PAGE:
Holstein Eats Up Hudson Shad

by Christine Wiese

How many superlatives can I use about the performance last Saturday evening at the Clausen Center? A person could employ ten, twenty, thirty terms to describe Hudson Shad and it still wouldn’t be enough.

What a happy accident it was that when The Voca People cancelled out, Hudson Shad stepped in. These men “connect” in the best sense of the word – both with themselves and their audience. They’ve got the elusive “It” – that indefinable something that fills their listeners with a heightened sense of excitement and interweaves them into what’s going on up on stage. Pavarotti had the same magic; so did Louis Armstrong; and (Dare I say?) so did the inimitable CCR. They are quite simply superb entertainers. Oh, we’ve had great shows here before but this one was a super nova.

The joy this group takes in what they do and the pleasure they take in presenting it, is as palpable as electricity going through an open current. It transformed the crowd from an appreciative audience into the seventh member of their ensemble. I doubt “Volare” was ever sung with more gusto. Folks were both boisterous and exalted during intermission. “Best one yet.” one said. “These guys are amazing.” said another. “I haven’t enjoyed myself so much in a long, long time!” crowed yet another. A bit effusive? Maybe. But seriously on the mark.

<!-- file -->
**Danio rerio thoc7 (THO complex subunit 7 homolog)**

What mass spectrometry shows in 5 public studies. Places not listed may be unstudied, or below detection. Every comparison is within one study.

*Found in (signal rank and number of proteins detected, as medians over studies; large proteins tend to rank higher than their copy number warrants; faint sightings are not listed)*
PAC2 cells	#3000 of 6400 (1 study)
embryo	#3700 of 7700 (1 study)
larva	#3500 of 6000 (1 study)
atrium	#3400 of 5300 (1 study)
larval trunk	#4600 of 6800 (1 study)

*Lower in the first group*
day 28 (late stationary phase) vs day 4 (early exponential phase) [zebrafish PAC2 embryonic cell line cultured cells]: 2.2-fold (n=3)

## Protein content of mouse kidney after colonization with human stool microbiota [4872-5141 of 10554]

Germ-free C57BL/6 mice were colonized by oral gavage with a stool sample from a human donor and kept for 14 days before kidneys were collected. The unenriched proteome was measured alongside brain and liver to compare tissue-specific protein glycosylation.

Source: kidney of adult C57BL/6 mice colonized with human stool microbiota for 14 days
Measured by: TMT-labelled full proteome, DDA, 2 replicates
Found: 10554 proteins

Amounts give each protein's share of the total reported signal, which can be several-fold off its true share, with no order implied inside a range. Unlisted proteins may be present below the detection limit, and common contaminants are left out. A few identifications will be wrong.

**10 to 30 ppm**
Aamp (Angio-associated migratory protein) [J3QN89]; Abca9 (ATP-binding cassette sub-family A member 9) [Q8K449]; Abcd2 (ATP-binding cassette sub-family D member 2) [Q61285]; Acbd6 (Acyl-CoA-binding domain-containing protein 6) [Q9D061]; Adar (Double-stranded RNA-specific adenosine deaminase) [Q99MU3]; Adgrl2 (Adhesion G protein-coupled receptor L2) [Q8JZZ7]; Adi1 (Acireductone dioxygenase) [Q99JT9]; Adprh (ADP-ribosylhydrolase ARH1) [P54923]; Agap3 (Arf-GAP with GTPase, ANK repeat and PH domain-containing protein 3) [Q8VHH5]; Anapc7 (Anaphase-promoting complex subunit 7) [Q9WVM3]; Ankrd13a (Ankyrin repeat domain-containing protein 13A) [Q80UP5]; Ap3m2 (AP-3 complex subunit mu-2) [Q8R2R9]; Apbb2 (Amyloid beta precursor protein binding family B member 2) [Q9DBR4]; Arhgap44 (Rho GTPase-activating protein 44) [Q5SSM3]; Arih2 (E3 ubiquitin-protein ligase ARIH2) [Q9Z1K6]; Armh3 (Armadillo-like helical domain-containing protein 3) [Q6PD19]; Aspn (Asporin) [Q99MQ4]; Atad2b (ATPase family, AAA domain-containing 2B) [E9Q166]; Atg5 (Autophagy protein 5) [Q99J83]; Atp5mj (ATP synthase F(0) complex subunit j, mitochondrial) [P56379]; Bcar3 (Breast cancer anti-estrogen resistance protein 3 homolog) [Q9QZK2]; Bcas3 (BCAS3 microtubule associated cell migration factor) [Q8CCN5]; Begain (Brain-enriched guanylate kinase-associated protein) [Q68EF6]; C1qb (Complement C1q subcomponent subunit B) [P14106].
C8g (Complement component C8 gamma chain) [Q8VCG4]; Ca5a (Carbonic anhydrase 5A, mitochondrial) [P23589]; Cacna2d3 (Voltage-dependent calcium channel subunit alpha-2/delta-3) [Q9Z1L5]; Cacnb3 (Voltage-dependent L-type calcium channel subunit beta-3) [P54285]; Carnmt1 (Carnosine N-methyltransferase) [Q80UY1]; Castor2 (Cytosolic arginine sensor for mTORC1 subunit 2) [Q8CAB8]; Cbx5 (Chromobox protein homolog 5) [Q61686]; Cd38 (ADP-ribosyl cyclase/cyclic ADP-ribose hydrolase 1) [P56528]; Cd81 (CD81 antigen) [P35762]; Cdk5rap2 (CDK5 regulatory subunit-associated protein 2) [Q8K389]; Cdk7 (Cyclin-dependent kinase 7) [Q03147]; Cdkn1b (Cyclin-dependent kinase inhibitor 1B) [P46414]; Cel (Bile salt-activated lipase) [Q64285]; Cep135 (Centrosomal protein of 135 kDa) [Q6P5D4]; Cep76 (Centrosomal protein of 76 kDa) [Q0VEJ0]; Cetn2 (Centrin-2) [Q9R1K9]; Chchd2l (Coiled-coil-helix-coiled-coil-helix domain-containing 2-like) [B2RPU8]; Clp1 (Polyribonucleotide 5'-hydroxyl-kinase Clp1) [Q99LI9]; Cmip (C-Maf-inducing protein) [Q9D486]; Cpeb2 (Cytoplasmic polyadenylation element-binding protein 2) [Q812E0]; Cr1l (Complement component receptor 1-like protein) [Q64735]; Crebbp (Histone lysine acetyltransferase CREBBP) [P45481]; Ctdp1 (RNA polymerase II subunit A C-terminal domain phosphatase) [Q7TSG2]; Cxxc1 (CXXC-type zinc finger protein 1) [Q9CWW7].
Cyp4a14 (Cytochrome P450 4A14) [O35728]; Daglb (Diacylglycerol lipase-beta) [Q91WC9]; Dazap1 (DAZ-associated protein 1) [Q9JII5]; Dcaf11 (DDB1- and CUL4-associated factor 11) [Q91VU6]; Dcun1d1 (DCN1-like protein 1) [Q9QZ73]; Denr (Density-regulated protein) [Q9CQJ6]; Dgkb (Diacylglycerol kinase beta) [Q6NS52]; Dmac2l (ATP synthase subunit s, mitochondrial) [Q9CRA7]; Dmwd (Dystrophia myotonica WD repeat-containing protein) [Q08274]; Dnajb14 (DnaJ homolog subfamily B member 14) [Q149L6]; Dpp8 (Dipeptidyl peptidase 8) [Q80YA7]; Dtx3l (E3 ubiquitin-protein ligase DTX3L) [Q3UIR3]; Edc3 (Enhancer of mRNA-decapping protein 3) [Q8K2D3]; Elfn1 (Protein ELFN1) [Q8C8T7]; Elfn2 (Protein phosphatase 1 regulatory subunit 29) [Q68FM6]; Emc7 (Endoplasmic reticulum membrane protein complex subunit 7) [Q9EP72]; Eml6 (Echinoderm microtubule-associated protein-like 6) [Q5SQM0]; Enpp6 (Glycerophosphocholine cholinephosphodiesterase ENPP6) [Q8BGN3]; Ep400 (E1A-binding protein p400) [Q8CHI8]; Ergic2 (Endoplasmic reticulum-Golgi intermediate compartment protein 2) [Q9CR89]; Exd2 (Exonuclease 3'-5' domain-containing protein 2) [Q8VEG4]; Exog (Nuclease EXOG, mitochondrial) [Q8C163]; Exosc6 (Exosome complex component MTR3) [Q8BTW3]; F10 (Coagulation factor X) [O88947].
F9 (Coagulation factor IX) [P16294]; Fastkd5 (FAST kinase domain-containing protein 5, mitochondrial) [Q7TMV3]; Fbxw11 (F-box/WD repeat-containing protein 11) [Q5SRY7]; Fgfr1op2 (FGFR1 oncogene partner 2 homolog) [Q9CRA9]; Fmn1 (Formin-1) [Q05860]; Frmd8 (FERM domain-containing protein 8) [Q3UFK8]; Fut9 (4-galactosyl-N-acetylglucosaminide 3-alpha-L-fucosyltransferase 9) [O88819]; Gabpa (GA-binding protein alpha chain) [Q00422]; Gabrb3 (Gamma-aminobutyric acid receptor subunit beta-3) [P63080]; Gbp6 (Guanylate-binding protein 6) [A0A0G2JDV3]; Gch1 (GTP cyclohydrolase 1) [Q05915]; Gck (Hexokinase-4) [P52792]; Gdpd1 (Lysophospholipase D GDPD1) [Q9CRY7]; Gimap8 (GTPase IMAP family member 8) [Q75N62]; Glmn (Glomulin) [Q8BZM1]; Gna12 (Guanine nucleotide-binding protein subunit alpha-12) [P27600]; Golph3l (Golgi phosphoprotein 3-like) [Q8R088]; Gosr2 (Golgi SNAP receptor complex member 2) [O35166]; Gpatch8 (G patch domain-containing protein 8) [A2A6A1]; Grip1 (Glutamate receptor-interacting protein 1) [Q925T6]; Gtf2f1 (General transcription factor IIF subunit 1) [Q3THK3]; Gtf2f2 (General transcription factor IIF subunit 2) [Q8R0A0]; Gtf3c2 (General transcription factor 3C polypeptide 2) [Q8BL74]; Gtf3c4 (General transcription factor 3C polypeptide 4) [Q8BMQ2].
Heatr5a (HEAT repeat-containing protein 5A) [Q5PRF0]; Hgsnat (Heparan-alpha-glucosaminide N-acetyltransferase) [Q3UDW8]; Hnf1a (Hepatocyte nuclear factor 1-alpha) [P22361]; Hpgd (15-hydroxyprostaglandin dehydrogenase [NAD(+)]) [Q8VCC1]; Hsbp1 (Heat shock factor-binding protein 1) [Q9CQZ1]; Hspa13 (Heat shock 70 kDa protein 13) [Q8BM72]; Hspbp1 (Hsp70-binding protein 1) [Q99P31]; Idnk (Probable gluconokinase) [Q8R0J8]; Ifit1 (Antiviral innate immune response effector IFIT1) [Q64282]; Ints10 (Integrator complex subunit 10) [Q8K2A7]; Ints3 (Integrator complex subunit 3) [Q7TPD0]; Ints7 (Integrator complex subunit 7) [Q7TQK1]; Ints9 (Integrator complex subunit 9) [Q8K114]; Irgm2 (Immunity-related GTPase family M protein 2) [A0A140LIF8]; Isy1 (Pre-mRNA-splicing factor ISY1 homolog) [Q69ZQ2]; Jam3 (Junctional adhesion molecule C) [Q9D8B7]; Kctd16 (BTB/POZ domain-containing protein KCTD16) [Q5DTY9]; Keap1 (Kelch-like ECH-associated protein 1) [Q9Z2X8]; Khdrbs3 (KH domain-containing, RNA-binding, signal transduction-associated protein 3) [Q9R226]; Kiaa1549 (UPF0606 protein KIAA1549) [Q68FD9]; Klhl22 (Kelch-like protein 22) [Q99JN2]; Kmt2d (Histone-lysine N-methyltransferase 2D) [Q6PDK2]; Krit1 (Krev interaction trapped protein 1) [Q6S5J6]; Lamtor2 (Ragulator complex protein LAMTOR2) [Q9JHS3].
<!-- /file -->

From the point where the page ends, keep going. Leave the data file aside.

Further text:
Hudson Shad’s repertoire ranged from deeply moving as in their rendition of “Over the Rainbow” to wryly ironic when an orange was produced out of the grand piano at the close of “Valencia”. They were suitably abandoned as they bebopped their way through Duke Ellington’s “It Don’t Mean A Thing” with strains of a muted trumpet coming from the ultimate vocal organ. And they were goofily funny in “Uncle Yuba Plays the Rhumba on the Tuba” – both English and German versions. Debonaire foolishness meshed with impeccable musicality as they added top hats and canes to their act and sang Fred Astaire’s timeless “Dancing Cheek to Cheek”. Hey – their dancing wasn’t half bad either.

The second set also included songs by states – “My Old Iowa Home”, “California, Here I Come”, “St. Louis Blues” and finally “New York New York” which (evidenced by a chorus of “Bravo! from those assembled) was the acme of crowd pleasers.

A standing ovation brought them back for what could be the most surprising encore ever – “Rawhide” sung by men in top hats and tails. Talk about your high musical artistry and wry theatrical humor. To paraphrase the great Satchmo’s classic line, “Waiter, give me shad roe.”, we’d be pleased to order another huge helping of Hudson Shad. Any night – any time.